It’s time to shift the dial on digital health


Opinion: It's time to shift the dial on digital health

It is the right of every Australian to expect a consumer-centric, connected and digitally capable healthcare system. Australia’s pandemic response proved that it’s possible.

Digital enablement could define twenty-first century health care.

For decades, there have been calls for the integration and use of technology in health care, its enablement, and its delivery.

Despite this, progress has been frustratingly slow.

Many may argue that this slow progress is a measure of the scale of the challenge — not the willingness or need in the community.

However, over the last 24 months, we’ve witnessed the expedited adoption and scaling of digital health solutions across the Australian healthcare landscape.

This willingness to propagate the pervasion of ICT throughout the healthcare system, and to digitally enable consumer-centric health services is proof that it can be done.

But to maintain this momentum, there’s much we need to do.

Shifting the dial

The COVID-19 pandemic heralded a new era of quasi-technocratic governance. The scientific and health advice of experts was placed at the centre of government pandemic-response decision-making.

However, this approach is beginning to wane, and the voices of experts are being eclipsed by political messaging.

This risks the knowledge and insight gained from the rapid adoption and scaling of digital health technologies not being adequately considered in the current discourse on the future of Australian health care.

That’s why, through extensive consultation of AIDH constituent units over the last six months, the AIDH has developed Shifting the Dial — a high-level strategy to focus and amplify the institute’s leadership and advocacy efforts.

Shifting the Dial aims to ensure that the digital health sector has a voice at the table, and that the expertise of our Fellows and members is duly heard and considered now, and into the future.

Built on the foundation of the quadruple aim: enhanced consumer experience; improved population health and health equity; reduced costs and better value care; and an improved work-life for healthcare professionals, the strategy has three pillars — each with three focus areas.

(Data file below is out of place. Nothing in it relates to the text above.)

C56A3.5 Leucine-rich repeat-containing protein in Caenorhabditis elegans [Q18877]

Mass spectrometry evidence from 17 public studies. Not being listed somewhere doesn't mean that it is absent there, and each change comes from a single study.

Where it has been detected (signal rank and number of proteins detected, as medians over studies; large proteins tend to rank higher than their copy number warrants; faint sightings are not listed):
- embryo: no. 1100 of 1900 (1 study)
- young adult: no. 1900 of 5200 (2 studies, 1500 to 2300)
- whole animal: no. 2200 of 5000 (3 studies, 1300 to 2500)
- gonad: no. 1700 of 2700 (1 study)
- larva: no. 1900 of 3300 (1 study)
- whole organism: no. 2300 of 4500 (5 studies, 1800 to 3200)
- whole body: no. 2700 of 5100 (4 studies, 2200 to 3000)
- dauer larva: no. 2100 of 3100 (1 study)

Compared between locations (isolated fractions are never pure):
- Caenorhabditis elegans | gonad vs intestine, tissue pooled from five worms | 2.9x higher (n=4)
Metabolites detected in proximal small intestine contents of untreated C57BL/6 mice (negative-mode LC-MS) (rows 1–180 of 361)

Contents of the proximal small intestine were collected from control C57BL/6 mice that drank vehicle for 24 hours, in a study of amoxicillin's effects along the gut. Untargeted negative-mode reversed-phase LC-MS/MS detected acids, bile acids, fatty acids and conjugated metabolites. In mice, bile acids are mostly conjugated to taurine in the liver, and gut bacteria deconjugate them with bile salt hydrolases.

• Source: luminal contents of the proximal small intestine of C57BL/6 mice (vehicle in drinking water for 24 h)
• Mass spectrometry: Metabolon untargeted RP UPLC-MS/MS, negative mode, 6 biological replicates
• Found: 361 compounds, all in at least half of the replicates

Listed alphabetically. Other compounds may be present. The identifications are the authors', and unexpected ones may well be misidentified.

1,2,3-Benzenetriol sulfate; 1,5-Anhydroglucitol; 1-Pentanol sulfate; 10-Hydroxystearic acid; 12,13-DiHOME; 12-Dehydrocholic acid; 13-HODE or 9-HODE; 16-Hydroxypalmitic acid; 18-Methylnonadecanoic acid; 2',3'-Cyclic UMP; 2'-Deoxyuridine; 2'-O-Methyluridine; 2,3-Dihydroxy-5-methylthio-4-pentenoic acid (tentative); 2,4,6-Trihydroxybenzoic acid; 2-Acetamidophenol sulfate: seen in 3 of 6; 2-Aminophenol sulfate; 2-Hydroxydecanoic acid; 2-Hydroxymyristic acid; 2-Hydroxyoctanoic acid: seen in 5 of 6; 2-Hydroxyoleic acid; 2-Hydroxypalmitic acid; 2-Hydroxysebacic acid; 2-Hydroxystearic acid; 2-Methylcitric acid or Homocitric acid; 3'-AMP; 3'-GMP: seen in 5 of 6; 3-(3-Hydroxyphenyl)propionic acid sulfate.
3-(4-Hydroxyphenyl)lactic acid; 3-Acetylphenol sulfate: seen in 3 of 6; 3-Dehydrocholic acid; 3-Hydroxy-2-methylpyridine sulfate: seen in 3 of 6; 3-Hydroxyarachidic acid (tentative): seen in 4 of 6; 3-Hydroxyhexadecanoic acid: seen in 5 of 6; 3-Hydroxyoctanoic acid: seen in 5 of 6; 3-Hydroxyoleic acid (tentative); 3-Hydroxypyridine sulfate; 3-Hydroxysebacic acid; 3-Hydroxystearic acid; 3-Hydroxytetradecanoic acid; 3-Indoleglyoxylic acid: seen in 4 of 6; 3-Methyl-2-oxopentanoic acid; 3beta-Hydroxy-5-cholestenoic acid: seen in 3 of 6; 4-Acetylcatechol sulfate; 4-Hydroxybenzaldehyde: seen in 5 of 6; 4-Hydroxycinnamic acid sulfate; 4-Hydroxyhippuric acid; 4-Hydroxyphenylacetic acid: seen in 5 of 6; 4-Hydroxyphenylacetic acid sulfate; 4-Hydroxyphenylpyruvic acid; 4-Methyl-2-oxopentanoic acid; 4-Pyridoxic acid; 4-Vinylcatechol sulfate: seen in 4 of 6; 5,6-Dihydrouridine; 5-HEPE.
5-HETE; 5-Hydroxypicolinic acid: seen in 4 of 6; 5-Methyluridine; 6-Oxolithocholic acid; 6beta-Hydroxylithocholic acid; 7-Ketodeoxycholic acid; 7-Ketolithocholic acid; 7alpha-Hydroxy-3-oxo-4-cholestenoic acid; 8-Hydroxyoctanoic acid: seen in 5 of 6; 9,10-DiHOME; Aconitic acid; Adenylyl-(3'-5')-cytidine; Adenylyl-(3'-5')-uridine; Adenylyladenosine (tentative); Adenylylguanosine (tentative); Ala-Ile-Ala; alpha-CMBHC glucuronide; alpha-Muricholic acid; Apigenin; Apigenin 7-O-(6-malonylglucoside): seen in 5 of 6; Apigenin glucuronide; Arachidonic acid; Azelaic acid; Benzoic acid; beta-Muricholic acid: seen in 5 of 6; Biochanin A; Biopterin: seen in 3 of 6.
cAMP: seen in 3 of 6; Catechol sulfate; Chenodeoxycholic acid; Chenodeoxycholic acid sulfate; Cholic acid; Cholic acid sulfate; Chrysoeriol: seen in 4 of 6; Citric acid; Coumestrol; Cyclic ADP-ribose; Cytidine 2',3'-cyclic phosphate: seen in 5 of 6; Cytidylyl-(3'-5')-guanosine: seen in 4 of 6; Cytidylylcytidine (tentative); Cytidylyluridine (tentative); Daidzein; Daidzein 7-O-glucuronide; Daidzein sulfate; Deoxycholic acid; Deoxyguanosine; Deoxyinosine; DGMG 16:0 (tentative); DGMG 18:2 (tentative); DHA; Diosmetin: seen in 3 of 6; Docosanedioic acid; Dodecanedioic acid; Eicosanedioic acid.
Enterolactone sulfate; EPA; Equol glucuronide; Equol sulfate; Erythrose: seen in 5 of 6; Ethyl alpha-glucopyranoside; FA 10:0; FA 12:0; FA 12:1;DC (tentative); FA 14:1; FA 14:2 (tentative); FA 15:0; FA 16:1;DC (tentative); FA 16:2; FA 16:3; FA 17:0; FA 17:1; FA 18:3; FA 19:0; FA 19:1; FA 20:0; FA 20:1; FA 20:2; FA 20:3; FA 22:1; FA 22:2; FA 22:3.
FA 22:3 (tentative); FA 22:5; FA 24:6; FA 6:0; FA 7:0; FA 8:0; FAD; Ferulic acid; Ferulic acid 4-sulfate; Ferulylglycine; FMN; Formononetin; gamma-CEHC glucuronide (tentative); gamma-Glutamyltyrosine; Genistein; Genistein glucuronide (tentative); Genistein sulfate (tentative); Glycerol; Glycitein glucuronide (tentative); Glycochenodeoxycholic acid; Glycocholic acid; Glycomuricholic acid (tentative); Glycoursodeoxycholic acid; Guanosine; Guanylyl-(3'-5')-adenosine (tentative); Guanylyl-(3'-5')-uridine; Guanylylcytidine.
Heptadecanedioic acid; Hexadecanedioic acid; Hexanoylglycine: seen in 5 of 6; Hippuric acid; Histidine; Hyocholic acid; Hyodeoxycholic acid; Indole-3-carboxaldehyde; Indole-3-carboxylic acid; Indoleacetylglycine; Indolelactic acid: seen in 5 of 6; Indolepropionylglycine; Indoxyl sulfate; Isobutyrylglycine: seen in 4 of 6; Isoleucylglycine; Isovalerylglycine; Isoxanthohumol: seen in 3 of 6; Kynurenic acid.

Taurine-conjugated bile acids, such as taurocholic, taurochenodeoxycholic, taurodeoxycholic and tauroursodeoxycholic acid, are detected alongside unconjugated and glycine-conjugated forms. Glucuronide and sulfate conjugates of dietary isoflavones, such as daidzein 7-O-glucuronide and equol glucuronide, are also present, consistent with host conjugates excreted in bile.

These pillars and focus areas are designed to focus our efforts on the areas of greatest need: to lead, elevate and move the national conversation on health and health care; and to achieve the most significant impact towards ‘Shifting the Dial’ on our transition to a digital health future.

The first step in further developing the Shifting the Dial strategy was the establishment of Expert Advisory Groups (EAGs), which will be the driving force behind the continual refinement and delivery of the strategy. 

There are three EAGs, each corresponding to a pillar of Shifting the Dial.

  1. New business models of health care

    The first expert advisory group will lead the conversation for change, for a sustainable health system that is accessible, consumer-centric, and designed to engage consumers and patients. The expert advisors will explore new ideas and models around healthcare delivery and funding.
  2. Building trust and confidence in health and data

    This group will look at issues confronting many Australians such as using and sharing data for the benefit of individuals and the health system more broadly. In today’s digital world, trust is everything. We know patients and health consumers need to be brought along the digital journey if we are to leverage all the benefits of a connected health system.
  3. Building the digital health workforce

    This group will advocate for the advancement of digital health skills and capabilities in the health workforce. As Australia’s peak body for digital health professionals, the Institute has made digital health workforce development a strategic focus for many years, and already has strong collaborative ties with numerous clinical and industry bodies.

The Institute is looking forward to working with its expert advisors, Fellows and members during 2023 on its leadership and advocacy agenda.

Image credit: iStockphoto.com/NicoElNino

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